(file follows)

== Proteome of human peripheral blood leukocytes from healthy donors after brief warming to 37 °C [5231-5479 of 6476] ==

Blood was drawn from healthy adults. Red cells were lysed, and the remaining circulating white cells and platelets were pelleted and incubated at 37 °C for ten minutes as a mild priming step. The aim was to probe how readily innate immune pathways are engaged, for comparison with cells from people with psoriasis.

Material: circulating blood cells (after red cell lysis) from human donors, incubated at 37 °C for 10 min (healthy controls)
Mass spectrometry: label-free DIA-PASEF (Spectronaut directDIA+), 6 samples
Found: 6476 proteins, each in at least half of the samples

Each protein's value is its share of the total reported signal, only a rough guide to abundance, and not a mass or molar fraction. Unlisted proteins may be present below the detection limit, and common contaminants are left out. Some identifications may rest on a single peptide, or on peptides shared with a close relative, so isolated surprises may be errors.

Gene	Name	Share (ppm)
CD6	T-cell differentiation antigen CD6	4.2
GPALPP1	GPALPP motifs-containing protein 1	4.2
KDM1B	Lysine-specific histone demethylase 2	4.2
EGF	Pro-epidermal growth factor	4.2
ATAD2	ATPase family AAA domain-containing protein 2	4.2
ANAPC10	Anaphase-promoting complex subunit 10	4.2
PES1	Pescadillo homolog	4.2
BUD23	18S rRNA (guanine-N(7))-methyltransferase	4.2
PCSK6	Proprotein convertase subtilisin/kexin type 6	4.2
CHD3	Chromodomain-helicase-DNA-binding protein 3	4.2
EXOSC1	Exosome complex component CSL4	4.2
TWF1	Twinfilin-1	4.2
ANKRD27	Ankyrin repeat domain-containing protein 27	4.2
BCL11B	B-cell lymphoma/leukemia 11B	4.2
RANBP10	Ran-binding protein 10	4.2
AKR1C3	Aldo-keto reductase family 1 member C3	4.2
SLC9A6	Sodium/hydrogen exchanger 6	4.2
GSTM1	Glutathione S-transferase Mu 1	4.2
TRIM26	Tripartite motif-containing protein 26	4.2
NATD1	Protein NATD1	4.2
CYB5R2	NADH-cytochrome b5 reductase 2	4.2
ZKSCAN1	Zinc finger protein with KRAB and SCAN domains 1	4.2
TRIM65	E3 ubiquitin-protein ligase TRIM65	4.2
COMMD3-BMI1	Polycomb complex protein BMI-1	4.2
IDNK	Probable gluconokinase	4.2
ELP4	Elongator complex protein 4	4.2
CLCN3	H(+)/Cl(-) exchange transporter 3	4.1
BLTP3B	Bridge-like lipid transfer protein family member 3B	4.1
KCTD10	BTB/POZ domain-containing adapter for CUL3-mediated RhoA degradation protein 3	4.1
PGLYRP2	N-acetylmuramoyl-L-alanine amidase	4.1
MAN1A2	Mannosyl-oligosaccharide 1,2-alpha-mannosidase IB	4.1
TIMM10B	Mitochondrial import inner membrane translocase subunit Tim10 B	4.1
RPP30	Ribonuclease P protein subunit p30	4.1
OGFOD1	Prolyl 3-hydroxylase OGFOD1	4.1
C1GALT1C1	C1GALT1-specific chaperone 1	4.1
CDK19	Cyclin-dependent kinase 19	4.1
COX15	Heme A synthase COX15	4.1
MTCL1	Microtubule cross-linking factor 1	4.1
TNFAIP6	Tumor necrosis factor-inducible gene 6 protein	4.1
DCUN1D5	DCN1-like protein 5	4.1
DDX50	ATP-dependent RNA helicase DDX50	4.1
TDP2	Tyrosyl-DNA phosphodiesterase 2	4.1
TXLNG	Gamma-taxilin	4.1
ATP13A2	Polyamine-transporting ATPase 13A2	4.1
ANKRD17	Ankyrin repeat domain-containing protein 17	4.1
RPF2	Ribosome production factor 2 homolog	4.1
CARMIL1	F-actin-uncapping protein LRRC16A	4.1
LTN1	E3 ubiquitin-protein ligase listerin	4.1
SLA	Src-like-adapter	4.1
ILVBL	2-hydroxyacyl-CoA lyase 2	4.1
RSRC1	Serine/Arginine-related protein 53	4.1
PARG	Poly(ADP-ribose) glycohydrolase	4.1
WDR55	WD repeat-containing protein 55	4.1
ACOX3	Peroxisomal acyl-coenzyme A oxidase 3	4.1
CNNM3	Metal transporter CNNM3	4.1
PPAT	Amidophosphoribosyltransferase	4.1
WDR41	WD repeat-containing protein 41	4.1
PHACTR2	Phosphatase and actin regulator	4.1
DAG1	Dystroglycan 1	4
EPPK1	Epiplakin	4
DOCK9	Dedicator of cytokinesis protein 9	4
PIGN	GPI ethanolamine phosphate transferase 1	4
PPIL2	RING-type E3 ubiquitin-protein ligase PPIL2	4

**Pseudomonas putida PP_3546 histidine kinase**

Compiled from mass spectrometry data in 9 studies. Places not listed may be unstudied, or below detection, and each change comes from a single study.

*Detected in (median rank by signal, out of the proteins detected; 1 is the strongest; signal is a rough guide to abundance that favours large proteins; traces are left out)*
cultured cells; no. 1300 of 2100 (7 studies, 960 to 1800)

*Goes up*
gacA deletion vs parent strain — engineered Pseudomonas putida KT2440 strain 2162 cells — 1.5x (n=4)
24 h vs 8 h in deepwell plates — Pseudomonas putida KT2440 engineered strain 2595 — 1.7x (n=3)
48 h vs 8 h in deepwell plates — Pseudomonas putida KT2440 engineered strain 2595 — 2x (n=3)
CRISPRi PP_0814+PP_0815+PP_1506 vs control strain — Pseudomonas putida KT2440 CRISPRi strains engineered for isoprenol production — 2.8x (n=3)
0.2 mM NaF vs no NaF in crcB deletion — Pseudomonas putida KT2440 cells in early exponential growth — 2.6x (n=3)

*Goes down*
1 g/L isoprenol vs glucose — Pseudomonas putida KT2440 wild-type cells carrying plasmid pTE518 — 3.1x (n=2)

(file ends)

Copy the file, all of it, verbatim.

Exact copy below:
== Proteome of human peripheral blood leukocytes from healthy donors after brief warming to 37 °C [5231-5479 of 6476] ==

Blood was drawn from healthy adults. Red cells were lysed, and the remaining circulating white cells and platelets were pelleted and incubated at 37 °C for ten minutes as a mild priming step. The aim was to probe how readily innate immune pathways are engaged, for comparison with cells from people with psoriasis.

Material: circulating blood cells (after red cell lysis) from human donors, incubated at 37 °C for 10 min (healthy controls)
Mass spectrometry: label-free DIA-PASEF (Spectronaut directDIA+), 6 samples
Found: 6476 proteins, each in at least half of the samples

Each protein's value is its share of the total reported signal, only a rough guide to abundance, and not a mass or molar fraction. Unlisted proteins may be present below the detection limit, and common contaminants are left out. Some identifications may rest on a single peptide, or on peptides shared with a close relative, so isolated surprises may be errors.

Gene	Name	Share (ppm)
CD6	T-cell differentiation antigen CD6	4.2
GPALPP1	GPALPP motifs-containing protein 1	4.2
KDM1B	Lysine-specific histone demethylase 2	4.2
EGF	Pro-epidermal growth factor	4.2
ATAD2	ATPase family AAA domain-containing protein 2	4.2
ANAPC10	Anaphase-promoting complex subunit 10	4.2
PES1	Pescadillo homolog	4.2
BUD23	18S rRNA (guanine-N(7))-methyltransferase	4.2
PCSK6	Proprotein convertase subtilisin/kexin type 6	4.2
CHD3	Chromodomain-helicase-DNA-binding protein 3	4.2
EXOSC1	Exosome complex component CSL4	4.2
TWF1	Twinfilin-1	4.2
ANKRD27	Ankyrin repeat domain-containing protein 27	4.2
BCL11B	B-cell lymphoma/leukemia 11B	4.2
RANBP10	Ran-binding protein 10	4.2
AKR1C3	Aldo-keto reductase family 1 member C3	4.2
SLC9A6	Sodium/hydrogen exchanger 6	4.2
GSTM1	Glutathione S-transferase Mu 1	4.2
TRIM26	Tripartite motif-containing protein 26	4.2
NATD1	Protein NATD1	4.2
CYB5R2	NADH-cytochrome b5 reductase 2	4.2
ZKSCAN1	Zinc finger protein with KRAB and SCAN domains 1	4.2
TRIM65	E3 ubiquitin-protein ligase TRIM65	4.2
COMMD3-BMI1	Polycomb complex protein BMI-1	4.2
IDNK	Probable gluconokinase	4.2
ELP4	Elongator complex protein 4	4.2
CLCN3	H(+)/Cl(-) exchange transporter 3	4.1
BLTP3B	Bridge-like lipid transfer protein family member 3B	4.1
KCTD10	BTB/POZ domain-containing adapter for CUL3-mediated RhoA degradation protein 3	4.1
PGLYRP2	N-acetylmuramoyl-L-alanine amidase	4.1
MAN1A2	Mannosyl-oligosaccharide 1,2-alpha-mannosidase IB	4.1
TIMM10B	Mitochondrial import inner membrane translocase subunit Tim10 B	4.1
RPP30	Ribonuclease P protein subunit p30	4.1
OGFOD1	Prolyl 3-hydroxylase OGFOD1	4.1
C1GALT1C1	C1GALT1-specific chaperone 1	4.1
CDK19	Cyclin-dependent kinase 19	4.1
COX15	Heme A synthase COX15	4.1
MTCL1	Microtubule cross-linking factor 1	4.1
TNFAIP6	Tumor necrosis factor-inducible gene 6 protein	4.1
DCUN1D5	DCN1-like protein 5	4.1
DDX50	ATP-dependent RNA helicase DDX50	4.1
TDP2	Tyrosyl-DNA phosphodiesterase 2	4.1
TXLNG	Gamma-taxilin	4.1
ATP13A2	Polyamine-transporting ATPase 13A2	4.1
ANKRD17	Ankyrin repeat domain-containing protein 17	4.1
RPF2	Ribosome production factor 2 homolog	4.1
CARMIL1	F-actin-uncapping protein LRRC16A	4.1
LTN1	E3 ubiquitin-protein ligase listerin	4.1
SLA	Src-like-adapter	4.1
ILVBL	2-hydroxyacyl-CoA lyase 2	4.1
RSRC1	Serine/Arginine-related protein 53	4.1
PARG	Poly(ADP-ribose) glycohydrolase	4.1
WDR55	WD repeat-containing protein 55	4.1
ACOX3	Peroxisomal acyl-coenzyme A oxidase 3	4.1
CNNM3	Metal transporter CNNM3	4.1
PPAT	Amidophosphoribosyltransferase	4.1
WDR41	WD repeat-containing protein 41	4.1
PHACTR2	Phosphatase and actin regulator	4.1
DAG1	Dystroglycan 1	4
EPPK1	Epiplakin	4
DOCK9	Dedicator of cytokinesis protein 9	4
PIGN	GPI ethanolamine phosphate transferase 1	4
PPIL2	RING-type E3 ubiquitin-protein ligase PPIL2	4

**Pseudomonas putida PP_3546 histidine kinase**

Compiled from mass spectrometry data in 9 studies. Places not listed may be unstudied, or below detection, and each change comes from a single study.

*Detected in (median rank by signal, out of the proteins detected; 1 is the strongest; signal is a rough guide to abundance that favours large proteins; traces are left out)*
cultured cells; no. 1300 of 2100 (7 studies, 960 to 1800)

*Goes up*
gacA deletion vs parent strain — engineered Pseudomonas putida KT2440 strain 2162 cells — 1.5x (n=4)
24 h vs 8 h in deepwell plates — Pseudomonas putida KT2440 engineered strain 2595 — 1.7x (n=3)
48 h vs 8 h in deepwell plates — Pseudomonas putida KT2440 engineered strain 2595 — 2x (n=3)
CRISPRi PP_0814+PP_0815+PP_1506 vs control strain — Pseudomonas putida KT2440 CRISPRi strains engineered for isoprenol production — 2.8x (n=3)
0.2 mM NaF vs no NaF in crcB deletion — Pseudomonas putida KT2440 cells in early exponential growth — 2.6x (n=3)

*Goes down*
1 g/L isoprenol vs glucose — Pseudomonas putida KT2440 wild-type cells carrying plasmid pTE518 — 3.1x (n=2)